Wednesday, 20 November 2013

Now Playing: Grand Theft Auto IV

In GTA 4 you step into the shoes of Niko Bellic, a man arriving in Liberty City on a personal quest for revenge. As you’d expect from a GTA game, this quest largely involves driving around a lot and shooting things. The first thing that strikes you about the game is how gloomy and grey it is. Colours are subdued, creating an oppressive and moody atmosphere that works well within the context of the setting and the story, although I can’t help but wish they’d injected a little more colour and life into the environments.

The City itself is large and highly detailed, but there’s not a great deal of variety on offer in terms of locations. Liberty City serves as the sandbox you can screw about in between missions, and there’s a fair bit to keep you busy. You have a selection of side jobs you can undertake for extra cash, plus a variety of recreational activities such as bowling (NO, Roman) darts and pool. You can watch television, surf the internet and even take in a show. The problem with all these extra activities though, is that there’s very little point to any of them.

The side jobs are generally a repetitive series of the same missions – steal a certain car, deliver a package – but given that you earn more than enough money through the main story missions, there’s little reason to bother with them. The recreational stuff is fun a few times, but not much more than that. And whilst there’s amusing stuff to be found on the TV stations and on the internet, there’s no real reason to bother with either. I really would have liked if these activities were in some way tied to core missions, but that’s something I’ll get into later.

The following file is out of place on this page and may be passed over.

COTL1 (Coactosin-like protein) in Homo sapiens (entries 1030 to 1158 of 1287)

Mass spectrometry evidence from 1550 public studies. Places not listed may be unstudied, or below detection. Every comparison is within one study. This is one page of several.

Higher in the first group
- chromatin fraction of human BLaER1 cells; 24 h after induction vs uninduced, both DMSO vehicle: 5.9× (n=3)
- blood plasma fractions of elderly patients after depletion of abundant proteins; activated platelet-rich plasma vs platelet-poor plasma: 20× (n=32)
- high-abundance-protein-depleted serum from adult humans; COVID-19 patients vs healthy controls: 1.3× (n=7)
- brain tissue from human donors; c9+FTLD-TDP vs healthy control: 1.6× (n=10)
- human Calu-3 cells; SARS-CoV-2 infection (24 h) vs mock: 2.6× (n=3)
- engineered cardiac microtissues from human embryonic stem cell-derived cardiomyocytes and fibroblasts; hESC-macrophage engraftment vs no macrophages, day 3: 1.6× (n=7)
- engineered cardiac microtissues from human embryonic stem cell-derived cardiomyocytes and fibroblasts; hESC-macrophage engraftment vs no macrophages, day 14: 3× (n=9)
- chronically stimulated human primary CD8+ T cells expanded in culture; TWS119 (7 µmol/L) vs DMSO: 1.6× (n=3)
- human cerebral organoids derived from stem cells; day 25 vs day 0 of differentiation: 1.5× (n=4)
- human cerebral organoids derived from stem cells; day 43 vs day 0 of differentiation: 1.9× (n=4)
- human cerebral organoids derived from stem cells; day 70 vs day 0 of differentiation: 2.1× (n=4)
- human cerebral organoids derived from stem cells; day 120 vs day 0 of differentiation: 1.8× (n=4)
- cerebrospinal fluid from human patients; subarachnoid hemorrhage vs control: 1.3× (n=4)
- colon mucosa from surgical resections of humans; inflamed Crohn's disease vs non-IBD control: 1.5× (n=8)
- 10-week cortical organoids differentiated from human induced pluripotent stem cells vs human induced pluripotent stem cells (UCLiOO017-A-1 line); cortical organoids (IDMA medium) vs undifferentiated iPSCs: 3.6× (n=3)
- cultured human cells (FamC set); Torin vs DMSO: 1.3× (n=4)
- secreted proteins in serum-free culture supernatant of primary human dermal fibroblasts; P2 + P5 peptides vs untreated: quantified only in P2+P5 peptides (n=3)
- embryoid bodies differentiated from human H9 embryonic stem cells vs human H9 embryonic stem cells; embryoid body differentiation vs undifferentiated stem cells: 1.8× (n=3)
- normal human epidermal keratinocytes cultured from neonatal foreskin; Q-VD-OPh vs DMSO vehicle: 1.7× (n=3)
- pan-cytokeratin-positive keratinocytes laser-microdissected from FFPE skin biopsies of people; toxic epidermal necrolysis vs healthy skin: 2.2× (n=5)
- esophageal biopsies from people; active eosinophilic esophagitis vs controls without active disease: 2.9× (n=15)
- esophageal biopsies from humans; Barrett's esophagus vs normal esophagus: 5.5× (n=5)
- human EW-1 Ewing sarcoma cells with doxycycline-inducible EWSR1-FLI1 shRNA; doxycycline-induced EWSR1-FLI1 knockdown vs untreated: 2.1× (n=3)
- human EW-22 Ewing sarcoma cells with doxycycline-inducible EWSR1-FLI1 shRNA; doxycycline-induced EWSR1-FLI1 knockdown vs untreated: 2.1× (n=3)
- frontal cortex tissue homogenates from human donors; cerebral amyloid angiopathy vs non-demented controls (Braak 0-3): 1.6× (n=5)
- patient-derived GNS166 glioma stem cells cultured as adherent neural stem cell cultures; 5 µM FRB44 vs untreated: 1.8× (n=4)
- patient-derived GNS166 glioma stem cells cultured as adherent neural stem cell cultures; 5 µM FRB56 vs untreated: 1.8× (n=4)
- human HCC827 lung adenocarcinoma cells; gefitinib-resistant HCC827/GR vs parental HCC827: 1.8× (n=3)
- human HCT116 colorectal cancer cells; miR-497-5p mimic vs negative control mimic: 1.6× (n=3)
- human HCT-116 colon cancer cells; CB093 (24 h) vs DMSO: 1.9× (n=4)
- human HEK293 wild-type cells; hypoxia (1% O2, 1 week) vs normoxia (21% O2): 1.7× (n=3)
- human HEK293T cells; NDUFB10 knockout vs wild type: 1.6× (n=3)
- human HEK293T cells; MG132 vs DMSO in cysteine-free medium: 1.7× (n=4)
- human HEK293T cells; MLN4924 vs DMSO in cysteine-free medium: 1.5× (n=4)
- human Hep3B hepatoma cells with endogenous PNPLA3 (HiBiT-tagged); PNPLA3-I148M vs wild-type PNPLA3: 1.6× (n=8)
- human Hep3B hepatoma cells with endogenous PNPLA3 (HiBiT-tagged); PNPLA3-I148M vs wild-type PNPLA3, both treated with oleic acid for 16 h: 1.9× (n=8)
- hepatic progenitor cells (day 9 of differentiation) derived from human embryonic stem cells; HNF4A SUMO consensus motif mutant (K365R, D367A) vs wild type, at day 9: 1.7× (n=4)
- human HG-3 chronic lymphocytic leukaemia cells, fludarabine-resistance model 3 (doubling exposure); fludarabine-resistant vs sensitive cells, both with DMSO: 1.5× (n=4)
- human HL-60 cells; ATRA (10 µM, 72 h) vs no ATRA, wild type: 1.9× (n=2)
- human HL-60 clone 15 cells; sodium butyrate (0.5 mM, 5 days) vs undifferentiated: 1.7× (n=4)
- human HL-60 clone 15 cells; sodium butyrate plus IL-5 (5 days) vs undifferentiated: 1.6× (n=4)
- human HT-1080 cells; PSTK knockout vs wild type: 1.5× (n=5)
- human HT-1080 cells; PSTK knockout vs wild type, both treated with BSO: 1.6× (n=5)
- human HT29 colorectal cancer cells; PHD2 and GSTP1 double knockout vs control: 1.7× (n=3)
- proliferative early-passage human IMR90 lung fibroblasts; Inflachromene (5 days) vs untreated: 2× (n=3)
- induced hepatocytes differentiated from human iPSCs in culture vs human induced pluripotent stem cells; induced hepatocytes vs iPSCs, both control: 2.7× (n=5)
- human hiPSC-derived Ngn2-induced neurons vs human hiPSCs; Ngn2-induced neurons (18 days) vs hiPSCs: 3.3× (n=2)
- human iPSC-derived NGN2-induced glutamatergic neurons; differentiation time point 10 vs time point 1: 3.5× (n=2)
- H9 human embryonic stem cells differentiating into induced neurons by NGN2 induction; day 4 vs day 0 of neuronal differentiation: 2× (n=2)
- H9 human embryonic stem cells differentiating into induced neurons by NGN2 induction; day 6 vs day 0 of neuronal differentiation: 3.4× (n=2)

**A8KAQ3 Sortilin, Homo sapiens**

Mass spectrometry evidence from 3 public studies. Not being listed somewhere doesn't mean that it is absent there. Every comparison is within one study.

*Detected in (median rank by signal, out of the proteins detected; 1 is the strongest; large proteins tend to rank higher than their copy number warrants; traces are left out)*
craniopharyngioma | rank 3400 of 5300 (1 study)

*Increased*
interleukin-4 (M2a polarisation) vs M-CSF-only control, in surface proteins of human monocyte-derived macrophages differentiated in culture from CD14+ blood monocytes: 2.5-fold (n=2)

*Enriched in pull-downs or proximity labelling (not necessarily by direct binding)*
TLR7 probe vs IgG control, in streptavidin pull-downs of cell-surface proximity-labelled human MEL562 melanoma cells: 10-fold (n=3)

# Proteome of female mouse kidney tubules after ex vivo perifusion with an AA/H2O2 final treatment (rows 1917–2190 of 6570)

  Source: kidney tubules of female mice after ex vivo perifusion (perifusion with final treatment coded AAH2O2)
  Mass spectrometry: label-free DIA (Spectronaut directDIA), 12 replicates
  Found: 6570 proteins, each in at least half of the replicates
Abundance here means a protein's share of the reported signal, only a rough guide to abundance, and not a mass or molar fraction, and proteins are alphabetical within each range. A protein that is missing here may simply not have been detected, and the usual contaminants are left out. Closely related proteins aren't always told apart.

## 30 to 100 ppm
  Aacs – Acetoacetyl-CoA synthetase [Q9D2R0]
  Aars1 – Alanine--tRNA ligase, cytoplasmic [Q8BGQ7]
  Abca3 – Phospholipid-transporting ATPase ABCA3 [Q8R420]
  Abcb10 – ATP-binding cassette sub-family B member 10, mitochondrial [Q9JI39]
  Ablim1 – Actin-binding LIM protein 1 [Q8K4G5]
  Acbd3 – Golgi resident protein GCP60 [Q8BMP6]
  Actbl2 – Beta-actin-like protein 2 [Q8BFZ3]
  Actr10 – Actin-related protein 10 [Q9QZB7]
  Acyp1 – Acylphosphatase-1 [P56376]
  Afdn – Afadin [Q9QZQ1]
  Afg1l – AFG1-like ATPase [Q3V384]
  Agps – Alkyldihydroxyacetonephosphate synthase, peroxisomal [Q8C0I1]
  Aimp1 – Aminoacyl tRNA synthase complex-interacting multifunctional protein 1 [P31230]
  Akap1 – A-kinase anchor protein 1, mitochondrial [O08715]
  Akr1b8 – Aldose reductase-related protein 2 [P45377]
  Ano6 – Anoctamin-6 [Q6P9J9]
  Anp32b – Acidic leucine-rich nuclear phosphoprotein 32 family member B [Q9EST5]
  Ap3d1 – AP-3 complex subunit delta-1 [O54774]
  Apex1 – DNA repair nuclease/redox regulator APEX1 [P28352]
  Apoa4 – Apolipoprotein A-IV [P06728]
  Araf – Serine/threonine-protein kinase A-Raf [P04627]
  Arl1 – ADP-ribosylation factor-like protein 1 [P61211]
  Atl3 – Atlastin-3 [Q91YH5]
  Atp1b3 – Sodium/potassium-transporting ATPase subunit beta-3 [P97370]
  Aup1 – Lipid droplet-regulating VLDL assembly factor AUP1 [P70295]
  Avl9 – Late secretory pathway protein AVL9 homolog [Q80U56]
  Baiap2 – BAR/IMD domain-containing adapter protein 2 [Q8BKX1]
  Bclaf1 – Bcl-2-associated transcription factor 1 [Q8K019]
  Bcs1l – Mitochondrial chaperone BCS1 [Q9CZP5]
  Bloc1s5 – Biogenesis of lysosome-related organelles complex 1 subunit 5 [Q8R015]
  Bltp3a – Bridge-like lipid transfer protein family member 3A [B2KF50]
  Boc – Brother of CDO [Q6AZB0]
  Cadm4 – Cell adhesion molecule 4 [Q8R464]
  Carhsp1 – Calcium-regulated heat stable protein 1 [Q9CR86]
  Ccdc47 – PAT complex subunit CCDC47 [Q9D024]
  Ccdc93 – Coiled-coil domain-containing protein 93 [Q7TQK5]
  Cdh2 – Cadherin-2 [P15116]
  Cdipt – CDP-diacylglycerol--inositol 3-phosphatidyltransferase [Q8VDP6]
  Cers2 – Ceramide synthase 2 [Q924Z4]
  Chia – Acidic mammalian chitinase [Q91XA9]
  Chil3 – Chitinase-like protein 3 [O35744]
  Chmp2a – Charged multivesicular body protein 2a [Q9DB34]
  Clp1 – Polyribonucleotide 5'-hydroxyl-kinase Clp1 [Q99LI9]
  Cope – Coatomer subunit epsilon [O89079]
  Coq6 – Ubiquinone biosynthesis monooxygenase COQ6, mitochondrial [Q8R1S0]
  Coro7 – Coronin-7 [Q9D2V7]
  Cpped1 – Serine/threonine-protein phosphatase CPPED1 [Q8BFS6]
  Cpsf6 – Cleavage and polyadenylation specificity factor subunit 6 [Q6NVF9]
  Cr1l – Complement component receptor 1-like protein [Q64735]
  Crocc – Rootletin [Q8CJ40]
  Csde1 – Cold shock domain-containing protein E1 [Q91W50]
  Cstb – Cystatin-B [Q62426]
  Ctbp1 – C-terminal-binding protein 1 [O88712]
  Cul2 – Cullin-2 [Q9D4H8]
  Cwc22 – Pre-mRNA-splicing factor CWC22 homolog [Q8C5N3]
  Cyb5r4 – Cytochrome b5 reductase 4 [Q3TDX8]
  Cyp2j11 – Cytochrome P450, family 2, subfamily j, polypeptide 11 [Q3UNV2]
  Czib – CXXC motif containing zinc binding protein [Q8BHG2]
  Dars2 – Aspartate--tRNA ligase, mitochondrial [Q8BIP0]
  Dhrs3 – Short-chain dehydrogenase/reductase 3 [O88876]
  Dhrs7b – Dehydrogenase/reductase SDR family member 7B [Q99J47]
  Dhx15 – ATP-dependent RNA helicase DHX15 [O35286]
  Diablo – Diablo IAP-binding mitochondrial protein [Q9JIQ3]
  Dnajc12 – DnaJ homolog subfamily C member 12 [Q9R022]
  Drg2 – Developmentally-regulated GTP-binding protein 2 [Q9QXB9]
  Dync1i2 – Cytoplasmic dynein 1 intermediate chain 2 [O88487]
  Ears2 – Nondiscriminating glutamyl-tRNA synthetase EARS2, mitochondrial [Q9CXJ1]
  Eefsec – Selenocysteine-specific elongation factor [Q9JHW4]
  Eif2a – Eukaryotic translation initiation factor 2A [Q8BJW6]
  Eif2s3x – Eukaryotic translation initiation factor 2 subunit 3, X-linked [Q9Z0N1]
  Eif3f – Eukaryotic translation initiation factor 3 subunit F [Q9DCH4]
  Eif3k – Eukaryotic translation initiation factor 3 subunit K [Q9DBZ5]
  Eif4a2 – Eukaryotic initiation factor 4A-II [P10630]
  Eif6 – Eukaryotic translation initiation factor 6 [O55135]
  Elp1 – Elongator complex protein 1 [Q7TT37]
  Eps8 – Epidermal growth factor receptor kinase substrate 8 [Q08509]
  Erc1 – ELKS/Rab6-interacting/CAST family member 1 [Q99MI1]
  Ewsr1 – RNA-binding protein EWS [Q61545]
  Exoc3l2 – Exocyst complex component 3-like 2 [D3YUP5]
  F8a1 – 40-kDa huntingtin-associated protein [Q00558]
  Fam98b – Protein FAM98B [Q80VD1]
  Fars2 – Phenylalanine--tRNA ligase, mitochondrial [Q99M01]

The game has a great selection of in-game radio stations to listen to as you drive about, and I liked that news reports (both on radio and online) would touch upon the mayhem you’ve caused from the main missions on occasion. There’s also a ton of nice little details and features throughout the game, all of which add up to very well constructed and enjoyable sandbox to play about in, at least for a time. It’s just a shame that the aforementioned side stuff isn’t all that interesting or worthwhile in the long-term.

In terms of how it plays, GTA 4 has what is initially an odd feeling driving system, but once you get used to it, you soon appreciate how each vehicle handles differently in terms of mass, acceleration, speed, impact and turning, not to mention the fantastic damage model. On foot, GTA 4 has a solid cover based shooting system. It can be a little dodgy switching between targets at times, but it works well enough. You have a selection of weapons to use, but not a great deal of variety – a choice of a couple of handguns, a couple of rifles etc. Nothing to get too excited about.